Multiculturalism for Steampunk is starting up a weekly art challenge
, and it looks promising
. SO EXCITED. I've had a bunch of ideas for non-Western steampunk outfits floating around in my head, and it's nice actually having a weekly deadline to motivate me to finish some of them.
This is pretty subtle in its steampunkery (read: no extranneous metal bits), but I was just trying to bring in a few western/Victorian elements to traditional Indian clothing- legomuttoned sleeves, the double breasted, collared choli, and adapting the churidar into buttoned spats.
...Also a sweet hat.
to add some context in a response to toryot on Tumblr:
"No screeching, I promise! No such thing as being oversensitive with this sort of thing. I tried to avoid choosing anything specifically British (or any of the imagery specifically associated with colonization/”exploration chic”, things like khaki and piths), and tried to make it seem like the character had agency. I definitely don’t want to pretend I’m creating this in a void, that there aren’t historical and cultural contexts surrounding the politics of dress, but was trying to integrate elements that didn’t overwhelm the original culture.
Granted, I am of the opinion that Steampunk that erases past racial greivances (i.e. alternate history where white people are awesome and never did anything wrong and we’re all best friends) is kinda shitty and naive- that’s why I drew this as a character, and not as a costume design for something I would wear (as a white chick). If one were designing a Steampunk world, it would be unfair to assume that this cultural crossover didn’t happen and wouldn’t have existed, but I honestly apologize that the original post might make it seem like this was drawn solely for aesthetic purposes- and I’d like to address that and make it clear that I am definitely trying to keep context in mind, and am happy to be called out like this."MOAR COMMENTARRYYYY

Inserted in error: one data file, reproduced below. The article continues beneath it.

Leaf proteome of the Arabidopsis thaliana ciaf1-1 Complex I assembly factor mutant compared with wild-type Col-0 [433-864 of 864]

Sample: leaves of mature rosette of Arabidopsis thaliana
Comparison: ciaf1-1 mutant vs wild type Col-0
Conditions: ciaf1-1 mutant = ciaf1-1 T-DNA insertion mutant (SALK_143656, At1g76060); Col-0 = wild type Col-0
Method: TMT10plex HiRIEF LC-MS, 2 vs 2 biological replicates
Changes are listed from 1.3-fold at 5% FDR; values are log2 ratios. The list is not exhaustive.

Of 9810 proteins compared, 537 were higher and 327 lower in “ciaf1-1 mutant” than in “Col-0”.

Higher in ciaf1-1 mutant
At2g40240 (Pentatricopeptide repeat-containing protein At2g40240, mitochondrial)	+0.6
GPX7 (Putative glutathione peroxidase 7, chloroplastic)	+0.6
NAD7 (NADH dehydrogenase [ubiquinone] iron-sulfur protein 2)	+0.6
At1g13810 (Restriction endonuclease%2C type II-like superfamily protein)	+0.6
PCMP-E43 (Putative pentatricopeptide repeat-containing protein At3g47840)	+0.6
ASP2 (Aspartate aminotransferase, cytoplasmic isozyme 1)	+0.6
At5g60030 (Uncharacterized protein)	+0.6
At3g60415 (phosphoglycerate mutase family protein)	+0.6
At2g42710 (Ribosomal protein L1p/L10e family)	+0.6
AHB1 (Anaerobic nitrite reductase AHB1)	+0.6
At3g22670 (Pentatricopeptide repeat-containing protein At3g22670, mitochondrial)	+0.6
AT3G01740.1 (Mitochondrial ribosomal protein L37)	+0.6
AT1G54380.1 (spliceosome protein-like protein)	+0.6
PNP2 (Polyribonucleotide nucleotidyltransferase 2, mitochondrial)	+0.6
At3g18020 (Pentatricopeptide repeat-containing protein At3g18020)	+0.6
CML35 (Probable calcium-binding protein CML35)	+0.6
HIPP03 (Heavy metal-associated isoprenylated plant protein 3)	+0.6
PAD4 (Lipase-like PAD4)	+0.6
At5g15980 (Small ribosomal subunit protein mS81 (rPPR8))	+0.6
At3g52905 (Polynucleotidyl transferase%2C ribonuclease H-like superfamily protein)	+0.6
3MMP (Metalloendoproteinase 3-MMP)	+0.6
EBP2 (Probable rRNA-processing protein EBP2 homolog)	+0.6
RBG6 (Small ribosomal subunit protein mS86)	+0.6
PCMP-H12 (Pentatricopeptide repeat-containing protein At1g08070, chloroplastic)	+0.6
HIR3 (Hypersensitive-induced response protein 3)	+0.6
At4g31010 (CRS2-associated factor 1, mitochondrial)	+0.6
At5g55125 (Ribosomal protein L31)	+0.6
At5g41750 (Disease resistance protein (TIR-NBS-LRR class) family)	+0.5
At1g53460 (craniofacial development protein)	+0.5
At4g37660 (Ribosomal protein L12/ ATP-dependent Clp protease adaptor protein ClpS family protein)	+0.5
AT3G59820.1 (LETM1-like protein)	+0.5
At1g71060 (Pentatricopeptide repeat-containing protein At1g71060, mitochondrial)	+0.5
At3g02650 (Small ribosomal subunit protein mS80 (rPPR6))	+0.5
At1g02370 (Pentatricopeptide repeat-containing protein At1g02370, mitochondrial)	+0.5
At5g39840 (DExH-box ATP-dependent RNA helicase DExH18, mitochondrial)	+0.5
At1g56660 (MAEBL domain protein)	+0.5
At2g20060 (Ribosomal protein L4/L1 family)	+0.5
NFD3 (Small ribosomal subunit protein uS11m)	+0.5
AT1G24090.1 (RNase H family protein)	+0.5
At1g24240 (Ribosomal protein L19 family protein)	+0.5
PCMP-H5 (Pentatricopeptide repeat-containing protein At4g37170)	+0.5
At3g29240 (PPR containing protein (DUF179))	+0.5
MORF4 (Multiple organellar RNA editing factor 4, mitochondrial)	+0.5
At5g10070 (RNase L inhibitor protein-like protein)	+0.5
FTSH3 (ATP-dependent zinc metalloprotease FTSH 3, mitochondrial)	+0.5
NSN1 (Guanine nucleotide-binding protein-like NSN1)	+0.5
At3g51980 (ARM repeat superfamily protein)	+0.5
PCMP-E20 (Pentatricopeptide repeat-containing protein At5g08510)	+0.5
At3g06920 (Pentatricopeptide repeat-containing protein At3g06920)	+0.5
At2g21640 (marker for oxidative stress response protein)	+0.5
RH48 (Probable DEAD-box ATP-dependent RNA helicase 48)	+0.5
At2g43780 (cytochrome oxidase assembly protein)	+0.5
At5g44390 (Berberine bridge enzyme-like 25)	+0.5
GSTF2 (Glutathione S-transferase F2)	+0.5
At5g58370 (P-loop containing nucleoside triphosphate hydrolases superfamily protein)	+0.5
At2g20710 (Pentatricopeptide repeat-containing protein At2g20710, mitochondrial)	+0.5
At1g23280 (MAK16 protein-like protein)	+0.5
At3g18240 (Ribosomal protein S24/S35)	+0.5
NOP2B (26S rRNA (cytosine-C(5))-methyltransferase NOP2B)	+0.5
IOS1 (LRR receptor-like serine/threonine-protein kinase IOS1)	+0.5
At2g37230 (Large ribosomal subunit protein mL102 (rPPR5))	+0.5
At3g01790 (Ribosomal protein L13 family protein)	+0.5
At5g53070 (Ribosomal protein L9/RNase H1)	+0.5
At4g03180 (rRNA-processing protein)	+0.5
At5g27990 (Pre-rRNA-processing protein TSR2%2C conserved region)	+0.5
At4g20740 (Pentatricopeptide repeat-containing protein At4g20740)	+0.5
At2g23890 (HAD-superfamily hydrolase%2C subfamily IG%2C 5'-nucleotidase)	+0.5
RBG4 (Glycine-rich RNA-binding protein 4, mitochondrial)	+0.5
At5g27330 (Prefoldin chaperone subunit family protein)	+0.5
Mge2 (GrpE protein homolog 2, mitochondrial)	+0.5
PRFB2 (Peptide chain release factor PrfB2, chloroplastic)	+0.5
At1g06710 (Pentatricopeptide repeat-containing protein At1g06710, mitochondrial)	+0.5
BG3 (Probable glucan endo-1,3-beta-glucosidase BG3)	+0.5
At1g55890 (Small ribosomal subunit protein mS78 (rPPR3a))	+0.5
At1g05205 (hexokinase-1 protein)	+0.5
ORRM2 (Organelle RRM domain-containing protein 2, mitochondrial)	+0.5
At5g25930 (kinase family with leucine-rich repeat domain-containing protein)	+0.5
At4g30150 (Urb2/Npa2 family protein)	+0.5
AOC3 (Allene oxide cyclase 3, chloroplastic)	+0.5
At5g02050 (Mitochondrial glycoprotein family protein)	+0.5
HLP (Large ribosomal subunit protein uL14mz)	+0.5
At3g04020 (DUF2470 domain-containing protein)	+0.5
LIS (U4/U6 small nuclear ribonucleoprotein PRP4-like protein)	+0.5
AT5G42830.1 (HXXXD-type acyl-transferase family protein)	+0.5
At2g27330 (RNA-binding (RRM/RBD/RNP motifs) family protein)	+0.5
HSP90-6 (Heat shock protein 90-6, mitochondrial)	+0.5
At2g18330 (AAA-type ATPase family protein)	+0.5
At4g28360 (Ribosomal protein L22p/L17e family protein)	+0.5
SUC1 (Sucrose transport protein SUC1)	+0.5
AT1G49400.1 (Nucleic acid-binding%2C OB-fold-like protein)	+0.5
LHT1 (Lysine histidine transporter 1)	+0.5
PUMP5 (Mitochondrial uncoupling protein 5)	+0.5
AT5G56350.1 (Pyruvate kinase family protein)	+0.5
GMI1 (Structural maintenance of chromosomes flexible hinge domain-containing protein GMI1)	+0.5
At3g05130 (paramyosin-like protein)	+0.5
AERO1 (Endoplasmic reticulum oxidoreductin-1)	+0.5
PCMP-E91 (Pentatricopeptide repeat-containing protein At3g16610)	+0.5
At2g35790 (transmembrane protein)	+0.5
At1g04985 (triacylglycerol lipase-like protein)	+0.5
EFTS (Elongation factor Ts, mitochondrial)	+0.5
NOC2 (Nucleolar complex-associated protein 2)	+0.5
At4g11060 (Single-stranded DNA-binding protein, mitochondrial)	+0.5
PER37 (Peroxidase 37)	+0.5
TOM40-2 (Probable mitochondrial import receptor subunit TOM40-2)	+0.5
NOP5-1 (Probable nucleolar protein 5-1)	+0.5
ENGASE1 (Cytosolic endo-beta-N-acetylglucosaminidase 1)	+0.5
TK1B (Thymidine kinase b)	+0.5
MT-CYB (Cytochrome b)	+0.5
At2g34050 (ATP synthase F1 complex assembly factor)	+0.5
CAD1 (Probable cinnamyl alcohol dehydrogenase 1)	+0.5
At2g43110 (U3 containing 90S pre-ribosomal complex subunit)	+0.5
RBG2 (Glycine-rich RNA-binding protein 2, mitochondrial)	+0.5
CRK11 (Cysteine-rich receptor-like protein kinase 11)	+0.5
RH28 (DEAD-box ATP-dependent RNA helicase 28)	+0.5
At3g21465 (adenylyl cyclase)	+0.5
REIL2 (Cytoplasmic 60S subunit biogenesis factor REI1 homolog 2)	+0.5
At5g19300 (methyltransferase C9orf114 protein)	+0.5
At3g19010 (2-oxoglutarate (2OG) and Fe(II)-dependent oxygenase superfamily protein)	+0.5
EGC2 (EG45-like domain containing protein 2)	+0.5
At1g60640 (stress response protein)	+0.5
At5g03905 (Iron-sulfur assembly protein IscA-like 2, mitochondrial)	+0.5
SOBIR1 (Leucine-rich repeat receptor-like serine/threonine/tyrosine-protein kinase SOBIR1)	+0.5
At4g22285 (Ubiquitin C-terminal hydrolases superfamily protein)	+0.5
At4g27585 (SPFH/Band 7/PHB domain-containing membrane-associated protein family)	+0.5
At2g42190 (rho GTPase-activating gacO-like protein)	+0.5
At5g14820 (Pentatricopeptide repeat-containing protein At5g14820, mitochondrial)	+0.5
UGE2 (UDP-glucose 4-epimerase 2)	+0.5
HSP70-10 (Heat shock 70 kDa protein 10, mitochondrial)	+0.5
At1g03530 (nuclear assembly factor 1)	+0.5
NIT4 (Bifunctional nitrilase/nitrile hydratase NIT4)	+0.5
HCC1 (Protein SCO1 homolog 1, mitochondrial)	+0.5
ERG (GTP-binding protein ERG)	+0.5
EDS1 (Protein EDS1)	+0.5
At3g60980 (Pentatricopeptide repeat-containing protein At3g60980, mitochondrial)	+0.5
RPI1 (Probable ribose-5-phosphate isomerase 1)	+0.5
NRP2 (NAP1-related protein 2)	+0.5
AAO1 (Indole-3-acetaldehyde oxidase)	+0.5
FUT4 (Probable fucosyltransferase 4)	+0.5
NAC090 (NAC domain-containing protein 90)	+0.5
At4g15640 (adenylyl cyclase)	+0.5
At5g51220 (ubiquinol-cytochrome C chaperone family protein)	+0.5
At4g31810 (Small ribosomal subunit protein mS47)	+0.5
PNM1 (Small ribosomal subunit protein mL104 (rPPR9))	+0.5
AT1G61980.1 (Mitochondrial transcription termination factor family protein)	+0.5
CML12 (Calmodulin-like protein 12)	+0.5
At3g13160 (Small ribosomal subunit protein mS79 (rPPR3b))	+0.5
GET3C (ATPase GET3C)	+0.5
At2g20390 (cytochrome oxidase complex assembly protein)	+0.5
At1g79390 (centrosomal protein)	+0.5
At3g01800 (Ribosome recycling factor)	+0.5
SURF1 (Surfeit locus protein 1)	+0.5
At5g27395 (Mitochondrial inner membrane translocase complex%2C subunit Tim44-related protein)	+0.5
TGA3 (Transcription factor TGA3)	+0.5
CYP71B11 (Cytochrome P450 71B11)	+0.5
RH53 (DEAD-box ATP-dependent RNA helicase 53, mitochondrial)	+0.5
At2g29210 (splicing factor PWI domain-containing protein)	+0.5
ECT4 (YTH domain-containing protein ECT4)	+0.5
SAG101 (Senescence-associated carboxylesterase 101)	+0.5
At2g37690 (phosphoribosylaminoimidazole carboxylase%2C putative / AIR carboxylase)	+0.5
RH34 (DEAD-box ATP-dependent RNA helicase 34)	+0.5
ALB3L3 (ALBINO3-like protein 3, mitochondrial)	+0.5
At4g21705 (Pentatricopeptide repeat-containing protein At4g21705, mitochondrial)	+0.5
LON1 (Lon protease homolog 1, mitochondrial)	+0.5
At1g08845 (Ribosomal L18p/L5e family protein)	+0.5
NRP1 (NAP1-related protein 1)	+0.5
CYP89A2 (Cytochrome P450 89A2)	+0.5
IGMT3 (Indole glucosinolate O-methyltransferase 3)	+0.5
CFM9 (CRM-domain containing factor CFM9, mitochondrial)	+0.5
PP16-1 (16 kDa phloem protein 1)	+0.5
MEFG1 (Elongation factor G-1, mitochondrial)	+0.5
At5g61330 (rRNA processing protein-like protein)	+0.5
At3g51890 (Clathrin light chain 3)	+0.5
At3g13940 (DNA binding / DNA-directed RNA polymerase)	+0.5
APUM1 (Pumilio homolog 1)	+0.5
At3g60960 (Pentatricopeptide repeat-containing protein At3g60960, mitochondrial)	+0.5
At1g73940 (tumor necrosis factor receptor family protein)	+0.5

"I don’t want to imply that adding traditional elements of Victoriana immediately makes something steampunk, but rather that mixing the fashion styles present in India at the time is what makes it so. I admittedly tend to focus a lot more on punking of fashion, rather than adding overt sci-fi elements; a character choosing to appropriate and integrate motifs from the invading class, on their own terms, rather than the other way around.
So much of sci-fi is about addressing human issues, rather than the actual technology, and Steampunk has a tendency to ignore that entirely if not prompted. Yes, I definitely enjoy playing around with the design aspect of these sorts of pieces, but I’m also extremely keen on the historical and social context that informs it. Not saying I’m on par with Gavin Fernandes or Yinka Shonibare when it comes to fashion design with a message, but I am trying to keep it in mind and encourage the critiques from people who are better informed than I am."